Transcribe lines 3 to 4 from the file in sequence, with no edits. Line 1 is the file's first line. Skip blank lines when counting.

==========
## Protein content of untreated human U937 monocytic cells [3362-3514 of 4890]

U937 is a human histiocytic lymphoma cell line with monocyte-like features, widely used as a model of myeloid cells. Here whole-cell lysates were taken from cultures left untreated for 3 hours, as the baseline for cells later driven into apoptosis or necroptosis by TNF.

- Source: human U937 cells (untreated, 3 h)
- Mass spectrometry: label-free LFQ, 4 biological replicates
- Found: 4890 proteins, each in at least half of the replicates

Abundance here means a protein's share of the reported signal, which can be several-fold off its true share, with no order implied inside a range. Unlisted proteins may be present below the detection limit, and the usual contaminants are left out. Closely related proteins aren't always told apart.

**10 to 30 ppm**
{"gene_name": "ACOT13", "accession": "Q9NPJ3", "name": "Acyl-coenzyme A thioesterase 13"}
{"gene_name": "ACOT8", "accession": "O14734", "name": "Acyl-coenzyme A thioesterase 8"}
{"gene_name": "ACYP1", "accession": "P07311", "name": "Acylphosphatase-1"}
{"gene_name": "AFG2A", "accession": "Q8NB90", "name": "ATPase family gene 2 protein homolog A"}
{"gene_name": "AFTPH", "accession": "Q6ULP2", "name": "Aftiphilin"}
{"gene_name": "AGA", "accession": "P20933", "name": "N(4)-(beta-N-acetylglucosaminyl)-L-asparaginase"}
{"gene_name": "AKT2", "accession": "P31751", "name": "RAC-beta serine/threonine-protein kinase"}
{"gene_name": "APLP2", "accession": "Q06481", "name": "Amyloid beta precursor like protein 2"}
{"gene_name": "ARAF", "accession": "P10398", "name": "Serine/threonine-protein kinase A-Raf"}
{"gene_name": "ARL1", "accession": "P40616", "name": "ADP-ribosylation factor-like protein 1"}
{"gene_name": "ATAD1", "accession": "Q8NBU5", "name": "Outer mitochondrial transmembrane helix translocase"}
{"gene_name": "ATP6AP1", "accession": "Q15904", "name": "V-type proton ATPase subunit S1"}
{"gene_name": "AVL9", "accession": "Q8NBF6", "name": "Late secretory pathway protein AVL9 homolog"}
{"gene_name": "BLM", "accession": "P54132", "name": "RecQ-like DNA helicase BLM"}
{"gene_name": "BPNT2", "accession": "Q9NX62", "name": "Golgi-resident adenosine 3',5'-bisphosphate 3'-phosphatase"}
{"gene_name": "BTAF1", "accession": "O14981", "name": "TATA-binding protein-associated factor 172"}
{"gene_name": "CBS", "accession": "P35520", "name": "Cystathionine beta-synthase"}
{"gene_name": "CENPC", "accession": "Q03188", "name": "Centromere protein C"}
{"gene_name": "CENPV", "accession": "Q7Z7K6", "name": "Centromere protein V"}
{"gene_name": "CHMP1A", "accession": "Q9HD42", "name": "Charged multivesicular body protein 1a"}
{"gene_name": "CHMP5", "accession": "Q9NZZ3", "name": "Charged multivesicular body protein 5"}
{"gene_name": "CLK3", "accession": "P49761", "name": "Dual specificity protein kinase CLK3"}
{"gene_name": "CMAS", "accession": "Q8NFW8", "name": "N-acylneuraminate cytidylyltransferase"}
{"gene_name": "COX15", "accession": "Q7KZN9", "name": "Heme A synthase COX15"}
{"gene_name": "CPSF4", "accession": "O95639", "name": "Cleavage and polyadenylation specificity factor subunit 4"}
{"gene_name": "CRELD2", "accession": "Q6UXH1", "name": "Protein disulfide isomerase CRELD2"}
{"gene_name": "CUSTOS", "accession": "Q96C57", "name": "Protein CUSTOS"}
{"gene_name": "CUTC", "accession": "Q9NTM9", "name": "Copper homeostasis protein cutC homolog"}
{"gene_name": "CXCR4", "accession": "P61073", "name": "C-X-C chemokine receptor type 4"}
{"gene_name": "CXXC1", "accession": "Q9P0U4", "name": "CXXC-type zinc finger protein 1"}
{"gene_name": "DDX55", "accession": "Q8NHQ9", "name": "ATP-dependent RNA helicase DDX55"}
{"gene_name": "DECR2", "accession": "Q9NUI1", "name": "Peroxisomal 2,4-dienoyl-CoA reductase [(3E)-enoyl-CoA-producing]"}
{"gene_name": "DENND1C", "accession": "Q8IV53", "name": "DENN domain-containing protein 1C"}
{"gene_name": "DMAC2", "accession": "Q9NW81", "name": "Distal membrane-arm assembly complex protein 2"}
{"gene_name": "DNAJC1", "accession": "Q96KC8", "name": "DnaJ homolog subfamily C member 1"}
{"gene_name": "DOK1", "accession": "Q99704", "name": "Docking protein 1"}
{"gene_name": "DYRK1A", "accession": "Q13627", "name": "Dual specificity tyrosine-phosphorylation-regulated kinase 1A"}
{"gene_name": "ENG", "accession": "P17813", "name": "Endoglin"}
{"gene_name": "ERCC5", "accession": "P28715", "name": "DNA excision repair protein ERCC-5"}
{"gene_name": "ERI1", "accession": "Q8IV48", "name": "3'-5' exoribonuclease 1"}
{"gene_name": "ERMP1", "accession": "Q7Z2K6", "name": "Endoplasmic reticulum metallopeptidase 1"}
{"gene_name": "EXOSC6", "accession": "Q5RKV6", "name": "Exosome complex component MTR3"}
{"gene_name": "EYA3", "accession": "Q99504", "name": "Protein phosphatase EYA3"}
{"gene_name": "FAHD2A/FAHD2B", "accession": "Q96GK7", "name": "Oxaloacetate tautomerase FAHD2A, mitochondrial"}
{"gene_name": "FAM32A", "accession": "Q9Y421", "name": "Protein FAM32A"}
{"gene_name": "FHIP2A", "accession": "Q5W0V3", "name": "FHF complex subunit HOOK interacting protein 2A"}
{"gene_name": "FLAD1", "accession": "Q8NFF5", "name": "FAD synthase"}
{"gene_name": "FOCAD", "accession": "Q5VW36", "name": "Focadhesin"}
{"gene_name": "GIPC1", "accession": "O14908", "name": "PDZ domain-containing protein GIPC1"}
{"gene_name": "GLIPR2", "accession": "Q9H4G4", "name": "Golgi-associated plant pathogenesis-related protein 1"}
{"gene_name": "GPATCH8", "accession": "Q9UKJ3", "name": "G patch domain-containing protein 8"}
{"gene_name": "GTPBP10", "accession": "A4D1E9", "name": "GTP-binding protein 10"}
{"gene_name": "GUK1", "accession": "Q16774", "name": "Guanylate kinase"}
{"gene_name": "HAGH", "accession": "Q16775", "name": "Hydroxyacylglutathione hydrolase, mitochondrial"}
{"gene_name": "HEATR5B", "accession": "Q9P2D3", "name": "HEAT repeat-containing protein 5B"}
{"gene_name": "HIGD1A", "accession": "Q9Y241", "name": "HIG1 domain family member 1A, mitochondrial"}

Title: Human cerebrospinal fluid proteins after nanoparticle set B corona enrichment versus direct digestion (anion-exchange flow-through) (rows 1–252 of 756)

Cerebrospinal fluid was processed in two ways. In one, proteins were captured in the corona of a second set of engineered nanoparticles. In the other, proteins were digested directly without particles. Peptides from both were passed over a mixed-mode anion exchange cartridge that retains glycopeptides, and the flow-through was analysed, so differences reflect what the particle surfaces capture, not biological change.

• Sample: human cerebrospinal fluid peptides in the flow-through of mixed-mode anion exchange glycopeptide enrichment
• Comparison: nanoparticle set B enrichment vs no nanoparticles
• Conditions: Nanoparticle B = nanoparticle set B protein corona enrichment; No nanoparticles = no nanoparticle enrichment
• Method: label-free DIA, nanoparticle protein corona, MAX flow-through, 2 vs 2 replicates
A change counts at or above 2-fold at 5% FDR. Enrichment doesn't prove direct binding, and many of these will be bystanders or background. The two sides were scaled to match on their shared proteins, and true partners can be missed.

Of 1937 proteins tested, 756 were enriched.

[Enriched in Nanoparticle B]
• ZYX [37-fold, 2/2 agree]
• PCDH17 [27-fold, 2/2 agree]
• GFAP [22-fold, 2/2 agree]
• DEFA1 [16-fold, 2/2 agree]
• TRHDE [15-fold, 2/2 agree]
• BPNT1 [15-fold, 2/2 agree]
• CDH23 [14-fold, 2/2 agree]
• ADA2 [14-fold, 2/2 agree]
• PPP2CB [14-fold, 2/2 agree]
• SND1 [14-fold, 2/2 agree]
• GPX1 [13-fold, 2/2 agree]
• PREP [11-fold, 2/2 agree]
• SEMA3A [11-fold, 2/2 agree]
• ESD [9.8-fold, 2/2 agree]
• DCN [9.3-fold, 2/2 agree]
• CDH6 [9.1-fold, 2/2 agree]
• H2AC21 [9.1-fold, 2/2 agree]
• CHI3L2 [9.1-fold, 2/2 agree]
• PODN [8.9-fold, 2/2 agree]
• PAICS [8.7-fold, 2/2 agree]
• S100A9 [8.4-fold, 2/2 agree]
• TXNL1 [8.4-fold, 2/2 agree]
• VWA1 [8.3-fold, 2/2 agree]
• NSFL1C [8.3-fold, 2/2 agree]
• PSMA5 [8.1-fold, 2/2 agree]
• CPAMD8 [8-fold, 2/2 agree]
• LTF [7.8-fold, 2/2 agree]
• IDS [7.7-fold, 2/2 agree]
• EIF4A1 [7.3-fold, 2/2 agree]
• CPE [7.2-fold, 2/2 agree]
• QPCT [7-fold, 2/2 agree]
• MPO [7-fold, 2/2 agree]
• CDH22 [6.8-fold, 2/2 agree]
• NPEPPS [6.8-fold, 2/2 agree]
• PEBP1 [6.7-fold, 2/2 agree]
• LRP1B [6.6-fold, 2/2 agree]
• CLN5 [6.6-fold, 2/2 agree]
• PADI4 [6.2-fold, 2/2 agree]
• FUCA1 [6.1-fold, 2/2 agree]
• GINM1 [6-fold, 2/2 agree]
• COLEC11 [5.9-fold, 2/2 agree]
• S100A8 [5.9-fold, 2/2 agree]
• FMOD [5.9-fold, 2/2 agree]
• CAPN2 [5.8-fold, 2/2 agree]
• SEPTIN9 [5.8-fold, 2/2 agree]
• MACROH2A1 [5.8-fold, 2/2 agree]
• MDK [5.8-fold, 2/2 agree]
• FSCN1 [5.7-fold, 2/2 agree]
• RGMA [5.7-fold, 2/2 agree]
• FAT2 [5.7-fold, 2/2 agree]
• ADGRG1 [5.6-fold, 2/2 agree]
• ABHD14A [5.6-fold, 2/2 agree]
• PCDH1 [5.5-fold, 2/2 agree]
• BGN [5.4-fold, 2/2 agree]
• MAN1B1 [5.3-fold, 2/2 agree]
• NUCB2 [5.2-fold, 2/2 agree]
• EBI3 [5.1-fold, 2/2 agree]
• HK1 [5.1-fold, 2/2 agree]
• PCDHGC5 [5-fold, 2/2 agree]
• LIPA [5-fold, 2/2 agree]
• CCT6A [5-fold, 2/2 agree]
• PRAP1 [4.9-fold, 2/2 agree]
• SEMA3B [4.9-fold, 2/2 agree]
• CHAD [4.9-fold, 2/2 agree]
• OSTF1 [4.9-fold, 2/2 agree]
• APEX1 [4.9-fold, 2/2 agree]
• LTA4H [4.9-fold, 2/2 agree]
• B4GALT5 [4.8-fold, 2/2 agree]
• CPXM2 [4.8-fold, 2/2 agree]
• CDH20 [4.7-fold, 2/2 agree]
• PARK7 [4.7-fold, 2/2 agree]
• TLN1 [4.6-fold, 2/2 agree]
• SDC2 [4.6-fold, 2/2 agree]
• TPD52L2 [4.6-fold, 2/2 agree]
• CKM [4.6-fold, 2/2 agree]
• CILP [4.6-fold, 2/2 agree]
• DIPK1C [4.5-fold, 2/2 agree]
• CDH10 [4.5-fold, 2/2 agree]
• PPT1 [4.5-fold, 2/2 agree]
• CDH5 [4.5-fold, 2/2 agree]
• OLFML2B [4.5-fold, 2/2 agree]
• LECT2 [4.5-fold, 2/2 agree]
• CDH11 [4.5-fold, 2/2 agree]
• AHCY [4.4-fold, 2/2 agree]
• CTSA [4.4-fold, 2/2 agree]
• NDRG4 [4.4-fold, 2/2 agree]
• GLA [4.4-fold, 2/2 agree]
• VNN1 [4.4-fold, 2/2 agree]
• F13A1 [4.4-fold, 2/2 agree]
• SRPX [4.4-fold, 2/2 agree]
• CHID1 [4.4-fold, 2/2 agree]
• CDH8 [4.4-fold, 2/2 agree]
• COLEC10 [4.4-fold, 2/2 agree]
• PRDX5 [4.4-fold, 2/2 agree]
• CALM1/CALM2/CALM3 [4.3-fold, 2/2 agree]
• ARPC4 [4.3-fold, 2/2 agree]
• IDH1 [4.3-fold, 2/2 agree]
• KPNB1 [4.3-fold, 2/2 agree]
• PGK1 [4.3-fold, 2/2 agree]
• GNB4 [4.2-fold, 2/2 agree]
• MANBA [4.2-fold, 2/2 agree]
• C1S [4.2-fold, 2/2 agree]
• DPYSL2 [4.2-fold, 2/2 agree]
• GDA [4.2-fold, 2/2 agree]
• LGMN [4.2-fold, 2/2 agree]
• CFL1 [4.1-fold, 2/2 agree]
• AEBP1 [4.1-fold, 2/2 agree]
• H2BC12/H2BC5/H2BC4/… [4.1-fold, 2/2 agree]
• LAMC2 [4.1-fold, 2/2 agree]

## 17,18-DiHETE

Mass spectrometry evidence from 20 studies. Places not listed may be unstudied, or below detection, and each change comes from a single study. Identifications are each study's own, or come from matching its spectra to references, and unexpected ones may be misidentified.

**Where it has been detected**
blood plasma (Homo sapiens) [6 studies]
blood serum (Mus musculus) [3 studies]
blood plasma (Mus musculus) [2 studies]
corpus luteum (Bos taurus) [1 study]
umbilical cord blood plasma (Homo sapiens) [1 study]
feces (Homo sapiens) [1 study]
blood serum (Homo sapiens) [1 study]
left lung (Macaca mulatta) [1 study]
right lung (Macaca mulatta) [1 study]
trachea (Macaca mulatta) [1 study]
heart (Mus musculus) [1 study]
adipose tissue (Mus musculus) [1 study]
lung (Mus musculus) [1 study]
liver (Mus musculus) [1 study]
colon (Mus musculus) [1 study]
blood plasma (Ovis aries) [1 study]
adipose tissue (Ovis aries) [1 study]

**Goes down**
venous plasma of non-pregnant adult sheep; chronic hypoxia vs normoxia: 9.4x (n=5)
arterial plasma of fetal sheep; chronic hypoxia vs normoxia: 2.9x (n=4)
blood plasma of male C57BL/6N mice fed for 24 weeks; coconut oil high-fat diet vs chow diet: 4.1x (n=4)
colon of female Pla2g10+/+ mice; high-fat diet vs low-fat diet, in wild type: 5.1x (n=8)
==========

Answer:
- Source: human U937 cells (untreated, 3 h)
- Mass spectrometry: label-free LFQ, 4 biological replicates